Because if not, they’re really just throwing spaghetti at the wall and hoping that the things that they believe work are going to work in your case. The other part of this is that it allows you to make good decisions quicker. Once you’re actually into a relationship and you do have some of the benchmarking items set up, this will allow you to hit the eject button sooner than later. Imagine, again, we go back to that scenario of you get in and you spend a full year with a company or God forbid you are working with Fine Law or another company that is going to put you into a one, two year, I’ve seen three year contracts where basically you have no recourse over whether or not they’re doing a good job or not. In any other relationship, for instance, we provide monthly contracts for this exact reason so that you have flexibility and can make these decisions quicker. You should not expect that if you are starting a website from scratch or just starting your practice that you’re going to get into a SEO campaign and in month three, you’re going to be ranking for the most competitive terms in a major metropolitan area.
Simply will not happen. But you can absolutely look at benchmarked results to see whether or not you’re on the right track. I’m going to go through an example of this in just a minute to paint the picture a little bit better. But you can lock on to those things and follow along the progression, whether it’s at month 3 or 6 or whatever. From there, then you really have a good feeling about, Okay, we’re on track or we’re off track. Instead of by month 9 or month 12, you can get that data within Month 3 or month 6. You’ll probably know whether or not it’s on the rails or not. The final benefit of this is empowerment in your business. I think a big part of the frustration with working with marketing companies is that for a lot of lawyers, it’s not in their wheelhouse. They are not experts or maybe tech savvy. It’s really hard to understand how some of this actually works, especially with search engine optimization. With ads, I think it’s a little bit more straightforward for most people to understand. But with SEO, it’s a little bit like black magic. I understand why there’s a lot of frustration about what people are doing with it and how it works and stuff like that.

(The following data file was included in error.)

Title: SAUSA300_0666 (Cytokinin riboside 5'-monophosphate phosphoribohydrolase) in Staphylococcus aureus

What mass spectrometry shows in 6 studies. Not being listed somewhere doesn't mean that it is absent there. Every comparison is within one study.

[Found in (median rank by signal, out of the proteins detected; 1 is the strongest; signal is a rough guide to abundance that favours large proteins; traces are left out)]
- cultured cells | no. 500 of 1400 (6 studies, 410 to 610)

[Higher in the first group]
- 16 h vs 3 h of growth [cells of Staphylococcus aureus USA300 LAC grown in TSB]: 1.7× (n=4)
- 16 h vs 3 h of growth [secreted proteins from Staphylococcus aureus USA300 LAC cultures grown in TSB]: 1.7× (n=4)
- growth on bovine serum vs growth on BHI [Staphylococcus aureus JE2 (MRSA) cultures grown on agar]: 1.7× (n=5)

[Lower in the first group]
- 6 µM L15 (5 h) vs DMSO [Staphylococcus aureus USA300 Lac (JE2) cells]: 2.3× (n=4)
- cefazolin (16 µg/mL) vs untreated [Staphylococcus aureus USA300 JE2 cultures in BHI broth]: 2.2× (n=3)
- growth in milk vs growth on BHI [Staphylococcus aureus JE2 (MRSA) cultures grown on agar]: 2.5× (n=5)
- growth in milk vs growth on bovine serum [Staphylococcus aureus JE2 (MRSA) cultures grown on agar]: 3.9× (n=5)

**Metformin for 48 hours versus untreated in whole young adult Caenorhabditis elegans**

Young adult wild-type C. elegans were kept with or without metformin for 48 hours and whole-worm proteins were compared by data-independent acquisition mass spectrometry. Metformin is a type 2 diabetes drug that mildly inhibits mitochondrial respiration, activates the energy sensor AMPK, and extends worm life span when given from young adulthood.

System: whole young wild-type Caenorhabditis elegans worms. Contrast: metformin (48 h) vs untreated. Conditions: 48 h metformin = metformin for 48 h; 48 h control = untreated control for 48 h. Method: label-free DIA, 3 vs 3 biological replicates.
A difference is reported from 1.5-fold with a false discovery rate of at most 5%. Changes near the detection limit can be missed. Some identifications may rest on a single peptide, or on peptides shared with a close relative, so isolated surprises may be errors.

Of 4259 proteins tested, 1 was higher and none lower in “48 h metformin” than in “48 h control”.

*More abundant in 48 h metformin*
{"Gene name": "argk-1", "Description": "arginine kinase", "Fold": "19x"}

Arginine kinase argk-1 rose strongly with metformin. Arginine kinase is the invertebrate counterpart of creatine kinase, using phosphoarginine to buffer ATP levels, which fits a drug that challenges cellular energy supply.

The good thing with benchmarking is that you don’t have to worry so much about the method of how it’s actually working. You can tie yourself to the results. Then as a business owner, you don’t have to put on yourself, put the burden on yourself of becoming an expert at SEO or advertising. And instead, you are just an expert at operating your business. And so whether it’s the same framework that if you have with an employee or employee is the best description or example, you’re going to give them benchmarks. So you’re going to develop some way to figure out if they are doing a good job beyond just your gut sentiment. That’s what you want to apply here. I would highly recommend you work with your marketing provider to get those and then reference other folks, people who you trust and other lawyers to see if that matches up with what they’re seeing as well. With that, you’ll get so much more confidence within your business that you know what’s happening, you know why it’s happening, and you’ll be able to comfortably know whether or not you’re moving in the right direction. I think that’s really one of the biggest things with this is that it gives you that confidence, gives you that empowerment so that you can ultimately make better decisions.
But before we get into how you benchmark and what you should actually use, I will say there’s two things that you need to think about on your side. This process is absolutely a two way street. It is certainly the responsibility of the marketer to have all of this and provide it and really be thinking about it and working on it because it’s their job. But on the flip side, you need to also have goals for yourself. You need to have goals for your business and you can really just keep it pretty simple by just looking at how many new cases per month that you want or if it’s a specific revenue goal or something like that. That really makes it black and white in terms of the metrics and the benchmarks that you should be looking at. If we were to go back and look at how that would play out for a year, we would want to have basic benchmarks. By month 3, we want to have one new case in or three or five or whatever the number is through the marketing efforts. And then by month six, we want 10.
And then by month 12, we should be producing 15 or 20 or whatever that number is. You want to have just some level of identification of what that would be. You may change that. You may adjust it over time, or that may be ultimately unrealistic. But by just going in and saying, Well, we want as many as you can get. I want as many as I can get. I’m not going to say it’s a cop out for marketers or something like that because I don’t think that’s not what I’m trying to say here. But it creates this situation where the success is binary and you are then coming back at six months, at nine months, whatever that is, and you’re basically saying, Is it good or bad? If you’re not watching the video, I’m doing the thumbs up, thumbs down Gladiator signal. It’s just you determine, often, what I’ve noticed by gut feeling like, Well, it was good, or it was bad. And you don’t really have any specifics that you can attribute that to. So you need to think about your goals and what you feel like is reasonable. Your goals may not be reasonable with the amount of money that you’re prepared to invest.